Troubled casino and gambling giant Star Entertainment has managed to avoid a second strike following an annual meeting at which stakeholders shared their frustration at the massive decline in the company’s share price amid a regulatory action initiated by the Australian Transaction Reports and Analysis Centre (AUSTRAC).
Star Entertainment’s shareholders raised concerns about the significant disruption of shareholder value that has seen the company’s share price drop to 57 cents, in comparison to levels of AU$6 in the last few years, and over AU$2.50 only a year earlier. That is one of the main reasons why they overwhelmingly voted with management to back the remuneration report.
At first, more than 84% of the company’s stakeholders voted in favour of the remuneration report, while only 17% of the shareholders voted against it. Apart from that, 99% of the shareholders also voted in favour of the re-election of chairman David Foster, and the election of two other directors, Deborah Page and Toni Thornton. An overwhelming majority of shareholders also backed proposals for short- and long-term incentives for Robbie Cook, the company’s chief executive officer.
As a result, the gambling operator’s board managed to avoid a second strike at Star Entertainment, which currently operates casinos and hotels in Sydney, the Gold Coast, and Brisbane. The company already faced one strike in 2022.
Star Entertainment’s Board Manages to Prevent Second Strike in Second Consecutive Year
A second strike in a second consecutive year could have resulted in some negative consequences for the company’s board. However, the board managed to remind Star Entertainment’s stakeholders that it has been fully renewed since the beginning of the last fiscal year.
David Foster joined the company’s board of directors in December 2022 and officially took over the Chairman position in March 2023. He reassured the operator’s shareholders that Star Entertainment is dealing with some serious issues as a result of its lack of compliance with regulatory rules that eventually led to near-record lows. Furthermore, he informed the stakeholders that the operator has managed to clear its path to a successful and sustainable future, including Star Entertainment’s constructive relationship with the Governments of New South Wales (NSW) and Queensland.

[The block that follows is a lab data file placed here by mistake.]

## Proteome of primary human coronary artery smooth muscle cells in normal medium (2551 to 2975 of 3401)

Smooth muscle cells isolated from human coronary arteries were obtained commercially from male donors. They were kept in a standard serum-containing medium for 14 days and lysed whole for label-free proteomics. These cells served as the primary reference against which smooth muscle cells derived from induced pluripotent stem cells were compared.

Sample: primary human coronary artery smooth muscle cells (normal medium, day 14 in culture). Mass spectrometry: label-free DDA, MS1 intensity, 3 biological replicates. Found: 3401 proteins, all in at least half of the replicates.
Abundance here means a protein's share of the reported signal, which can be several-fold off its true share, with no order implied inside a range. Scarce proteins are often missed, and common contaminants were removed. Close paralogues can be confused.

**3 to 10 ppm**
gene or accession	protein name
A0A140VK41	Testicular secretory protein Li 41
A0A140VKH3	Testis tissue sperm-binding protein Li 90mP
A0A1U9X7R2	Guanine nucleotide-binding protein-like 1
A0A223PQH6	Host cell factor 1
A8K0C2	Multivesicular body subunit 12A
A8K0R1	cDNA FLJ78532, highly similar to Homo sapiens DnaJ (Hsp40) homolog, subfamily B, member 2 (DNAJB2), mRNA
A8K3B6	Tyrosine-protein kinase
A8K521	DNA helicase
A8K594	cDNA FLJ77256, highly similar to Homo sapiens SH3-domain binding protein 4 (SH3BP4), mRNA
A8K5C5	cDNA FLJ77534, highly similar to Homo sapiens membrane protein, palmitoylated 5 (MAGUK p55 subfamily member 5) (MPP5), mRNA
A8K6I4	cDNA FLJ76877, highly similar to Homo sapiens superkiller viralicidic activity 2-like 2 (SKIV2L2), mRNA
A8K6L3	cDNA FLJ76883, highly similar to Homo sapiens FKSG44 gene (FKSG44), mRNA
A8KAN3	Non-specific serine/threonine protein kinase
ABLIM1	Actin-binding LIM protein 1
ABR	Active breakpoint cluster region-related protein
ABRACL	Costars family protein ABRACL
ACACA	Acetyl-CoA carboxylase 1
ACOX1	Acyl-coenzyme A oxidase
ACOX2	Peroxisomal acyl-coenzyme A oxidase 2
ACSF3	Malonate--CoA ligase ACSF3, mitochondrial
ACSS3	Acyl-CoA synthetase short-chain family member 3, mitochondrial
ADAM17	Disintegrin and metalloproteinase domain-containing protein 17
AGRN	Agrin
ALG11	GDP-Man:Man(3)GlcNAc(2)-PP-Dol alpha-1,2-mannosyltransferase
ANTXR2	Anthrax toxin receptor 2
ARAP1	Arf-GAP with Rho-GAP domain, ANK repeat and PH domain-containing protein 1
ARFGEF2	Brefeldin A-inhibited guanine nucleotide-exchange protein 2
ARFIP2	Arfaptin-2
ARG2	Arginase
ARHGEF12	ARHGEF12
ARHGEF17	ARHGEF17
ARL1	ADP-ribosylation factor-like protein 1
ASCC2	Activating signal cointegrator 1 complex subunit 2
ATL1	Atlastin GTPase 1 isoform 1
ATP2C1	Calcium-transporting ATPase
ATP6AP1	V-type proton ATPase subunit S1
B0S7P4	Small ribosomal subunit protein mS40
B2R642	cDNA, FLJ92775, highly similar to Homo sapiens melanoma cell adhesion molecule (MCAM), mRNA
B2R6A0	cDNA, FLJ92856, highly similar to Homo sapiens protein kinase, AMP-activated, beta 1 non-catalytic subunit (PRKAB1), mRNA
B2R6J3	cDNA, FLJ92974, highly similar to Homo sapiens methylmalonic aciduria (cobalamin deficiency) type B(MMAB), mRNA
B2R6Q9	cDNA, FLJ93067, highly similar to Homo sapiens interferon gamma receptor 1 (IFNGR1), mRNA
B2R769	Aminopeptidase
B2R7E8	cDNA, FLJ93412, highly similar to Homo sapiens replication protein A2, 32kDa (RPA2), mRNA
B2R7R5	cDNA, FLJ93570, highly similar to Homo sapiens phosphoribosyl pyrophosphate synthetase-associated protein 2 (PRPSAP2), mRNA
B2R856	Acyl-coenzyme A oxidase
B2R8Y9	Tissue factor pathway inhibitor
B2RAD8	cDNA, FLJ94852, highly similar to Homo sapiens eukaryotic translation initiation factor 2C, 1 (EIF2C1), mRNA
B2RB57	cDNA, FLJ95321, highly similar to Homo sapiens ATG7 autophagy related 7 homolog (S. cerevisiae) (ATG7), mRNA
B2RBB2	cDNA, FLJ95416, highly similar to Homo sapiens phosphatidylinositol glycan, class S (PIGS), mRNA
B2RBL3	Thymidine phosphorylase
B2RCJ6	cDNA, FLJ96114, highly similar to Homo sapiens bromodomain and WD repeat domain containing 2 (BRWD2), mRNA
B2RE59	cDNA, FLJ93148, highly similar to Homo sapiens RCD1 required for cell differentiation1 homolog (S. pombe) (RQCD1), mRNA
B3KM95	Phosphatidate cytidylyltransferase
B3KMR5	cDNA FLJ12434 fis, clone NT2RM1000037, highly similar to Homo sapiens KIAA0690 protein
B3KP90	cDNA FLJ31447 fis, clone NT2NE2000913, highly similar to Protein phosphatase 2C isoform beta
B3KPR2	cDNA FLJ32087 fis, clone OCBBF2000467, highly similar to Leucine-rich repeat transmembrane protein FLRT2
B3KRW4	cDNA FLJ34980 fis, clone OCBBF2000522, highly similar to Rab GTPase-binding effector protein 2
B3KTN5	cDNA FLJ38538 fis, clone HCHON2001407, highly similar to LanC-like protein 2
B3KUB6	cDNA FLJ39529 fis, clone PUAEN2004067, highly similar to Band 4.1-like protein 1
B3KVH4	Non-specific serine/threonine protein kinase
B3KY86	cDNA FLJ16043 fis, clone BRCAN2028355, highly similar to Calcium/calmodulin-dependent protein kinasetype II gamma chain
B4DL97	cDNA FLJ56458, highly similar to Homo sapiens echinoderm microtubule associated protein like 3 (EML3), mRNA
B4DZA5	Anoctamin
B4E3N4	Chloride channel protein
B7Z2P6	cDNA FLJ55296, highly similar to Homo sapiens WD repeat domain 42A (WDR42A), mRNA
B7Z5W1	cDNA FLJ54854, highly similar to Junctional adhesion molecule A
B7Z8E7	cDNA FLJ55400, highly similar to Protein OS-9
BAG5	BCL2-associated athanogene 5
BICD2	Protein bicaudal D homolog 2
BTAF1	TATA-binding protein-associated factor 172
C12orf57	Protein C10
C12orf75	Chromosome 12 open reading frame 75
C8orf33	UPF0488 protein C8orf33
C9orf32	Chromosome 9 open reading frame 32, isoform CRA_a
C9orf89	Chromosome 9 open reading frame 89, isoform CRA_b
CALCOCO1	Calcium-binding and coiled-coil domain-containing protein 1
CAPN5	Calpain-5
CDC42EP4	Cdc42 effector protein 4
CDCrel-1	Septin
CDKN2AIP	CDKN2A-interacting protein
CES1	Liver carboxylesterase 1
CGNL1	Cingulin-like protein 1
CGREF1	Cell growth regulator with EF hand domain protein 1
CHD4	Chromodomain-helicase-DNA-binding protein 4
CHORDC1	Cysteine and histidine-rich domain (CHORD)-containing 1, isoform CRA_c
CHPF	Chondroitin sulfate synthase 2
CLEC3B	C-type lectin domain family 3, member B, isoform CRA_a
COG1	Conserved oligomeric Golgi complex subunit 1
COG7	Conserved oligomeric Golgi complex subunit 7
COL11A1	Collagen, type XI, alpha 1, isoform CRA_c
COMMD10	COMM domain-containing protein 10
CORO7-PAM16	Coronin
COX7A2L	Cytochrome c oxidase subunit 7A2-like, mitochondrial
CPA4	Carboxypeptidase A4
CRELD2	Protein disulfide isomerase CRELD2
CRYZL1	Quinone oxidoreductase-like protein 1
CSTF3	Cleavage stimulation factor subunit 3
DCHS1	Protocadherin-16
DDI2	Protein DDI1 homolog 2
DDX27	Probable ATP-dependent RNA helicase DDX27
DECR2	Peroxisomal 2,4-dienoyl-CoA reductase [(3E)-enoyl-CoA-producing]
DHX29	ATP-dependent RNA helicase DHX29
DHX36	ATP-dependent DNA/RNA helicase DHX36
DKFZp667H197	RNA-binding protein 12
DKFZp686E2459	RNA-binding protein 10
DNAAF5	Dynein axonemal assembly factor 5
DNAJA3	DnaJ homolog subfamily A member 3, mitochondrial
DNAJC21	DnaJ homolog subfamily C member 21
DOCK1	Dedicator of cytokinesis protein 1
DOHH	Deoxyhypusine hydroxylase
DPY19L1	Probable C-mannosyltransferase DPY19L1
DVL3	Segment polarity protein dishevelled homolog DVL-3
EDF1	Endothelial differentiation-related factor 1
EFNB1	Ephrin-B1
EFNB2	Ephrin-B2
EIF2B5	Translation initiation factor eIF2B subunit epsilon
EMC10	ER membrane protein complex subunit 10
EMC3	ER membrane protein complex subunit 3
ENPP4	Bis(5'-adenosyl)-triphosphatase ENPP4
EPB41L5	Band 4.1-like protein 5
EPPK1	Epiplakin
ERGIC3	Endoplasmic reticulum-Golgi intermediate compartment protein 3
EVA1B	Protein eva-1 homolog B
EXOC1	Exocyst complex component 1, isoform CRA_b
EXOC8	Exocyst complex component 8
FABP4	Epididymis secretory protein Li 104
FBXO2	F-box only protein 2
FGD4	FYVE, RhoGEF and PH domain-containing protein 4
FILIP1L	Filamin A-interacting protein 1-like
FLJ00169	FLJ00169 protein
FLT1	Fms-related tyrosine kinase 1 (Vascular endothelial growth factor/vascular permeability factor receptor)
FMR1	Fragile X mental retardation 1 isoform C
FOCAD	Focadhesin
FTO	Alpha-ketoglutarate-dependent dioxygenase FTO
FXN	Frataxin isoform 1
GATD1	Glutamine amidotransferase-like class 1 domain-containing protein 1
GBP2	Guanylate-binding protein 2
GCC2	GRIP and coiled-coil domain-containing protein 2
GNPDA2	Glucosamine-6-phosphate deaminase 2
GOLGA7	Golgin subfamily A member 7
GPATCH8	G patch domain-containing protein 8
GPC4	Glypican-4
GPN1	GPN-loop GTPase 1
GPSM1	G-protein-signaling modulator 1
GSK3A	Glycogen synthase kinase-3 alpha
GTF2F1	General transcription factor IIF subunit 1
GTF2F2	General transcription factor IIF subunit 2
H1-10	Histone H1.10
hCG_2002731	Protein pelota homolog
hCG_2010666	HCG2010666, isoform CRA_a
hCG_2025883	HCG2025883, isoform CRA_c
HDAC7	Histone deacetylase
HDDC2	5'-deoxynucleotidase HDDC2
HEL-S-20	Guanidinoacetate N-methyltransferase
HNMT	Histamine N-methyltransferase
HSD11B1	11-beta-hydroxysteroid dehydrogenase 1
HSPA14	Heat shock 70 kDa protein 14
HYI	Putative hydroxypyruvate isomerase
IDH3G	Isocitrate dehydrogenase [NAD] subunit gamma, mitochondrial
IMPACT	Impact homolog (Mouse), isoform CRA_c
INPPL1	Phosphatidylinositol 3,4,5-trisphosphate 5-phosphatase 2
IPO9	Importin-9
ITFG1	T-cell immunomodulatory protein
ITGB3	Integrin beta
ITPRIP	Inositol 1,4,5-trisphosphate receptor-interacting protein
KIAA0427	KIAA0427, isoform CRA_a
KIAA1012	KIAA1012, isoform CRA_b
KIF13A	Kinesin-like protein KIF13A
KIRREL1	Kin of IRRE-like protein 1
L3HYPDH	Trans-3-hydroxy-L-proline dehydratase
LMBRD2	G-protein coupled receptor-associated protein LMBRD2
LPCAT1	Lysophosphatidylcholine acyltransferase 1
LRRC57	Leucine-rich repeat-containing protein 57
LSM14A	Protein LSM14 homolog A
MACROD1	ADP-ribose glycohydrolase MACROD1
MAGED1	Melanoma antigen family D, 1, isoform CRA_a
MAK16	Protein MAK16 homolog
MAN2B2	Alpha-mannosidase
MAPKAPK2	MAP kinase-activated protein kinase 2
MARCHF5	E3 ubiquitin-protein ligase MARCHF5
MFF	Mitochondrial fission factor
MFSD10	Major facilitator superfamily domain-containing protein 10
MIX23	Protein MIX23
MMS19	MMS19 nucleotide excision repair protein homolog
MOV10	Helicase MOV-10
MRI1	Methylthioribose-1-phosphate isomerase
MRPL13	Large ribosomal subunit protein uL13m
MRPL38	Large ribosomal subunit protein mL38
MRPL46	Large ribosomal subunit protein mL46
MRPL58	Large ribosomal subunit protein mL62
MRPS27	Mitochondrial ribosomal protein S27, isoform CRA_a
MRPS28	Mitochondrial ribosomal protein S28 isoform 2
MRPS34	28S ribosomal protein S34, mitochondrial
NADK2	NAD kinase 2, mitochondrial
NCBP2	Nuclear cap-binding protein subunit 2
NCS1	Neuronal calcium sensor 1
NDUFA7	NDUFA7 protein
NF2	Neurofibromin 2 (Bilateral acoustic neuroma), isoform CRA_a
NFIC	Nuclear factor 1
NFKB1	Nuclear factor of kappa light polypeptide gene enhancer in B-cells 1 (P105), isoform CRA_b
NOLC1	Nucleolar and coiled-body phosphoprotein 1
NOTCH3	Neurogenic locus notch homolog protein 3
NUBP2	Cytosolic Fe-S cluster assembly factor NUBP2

Mr Foster shared that the new executive team has been on the way to transforming the culture of the casino company, which has been dealing with various external issues and regulators, such as AUSTRAC. Star Entertainment also continues to deal with a dispute between its Queen’s Wharf Brisbane joint venture and the developer that has eventually resulted in legal proceedings in the Supreme Court of Queensland. There is also a class action that remains in the Victorian Supreme Court.
Robbie Cook has been occupying the Chief Executive Officer role for a little over a year. At the annual meeting, he shared with Star Entertainment’s stakeholders that was the hardest CEO job he had ever done in his career. Mr Cook further noted there was no quick and easy fix for the Australian casino giant’s problems that have occurred as a result of years of unlawful behaviour. He, however, noted that it was the new board’s responsibility to make sure that what had gone on before could not happen again.
Star Entertainment reported an AU$2.4-billion loss in the twelve months that ended in June 2023, after writing off over AU$2 billion from the value of its three casinos in Brisbane, Sydney, and the Gold Coast. The company’s shares dropped from a high of AU$1.64 in January 2023 to their current levels of 57 cents – a decline that took Star Entertainment’s market capitalization down to AU$1.64 billion.
Olivia Cole has worked as a journalist for several years now. Over the last couple of years she has been engaged in writing about a number of industries and has developed an interest for the gambling market in the UK.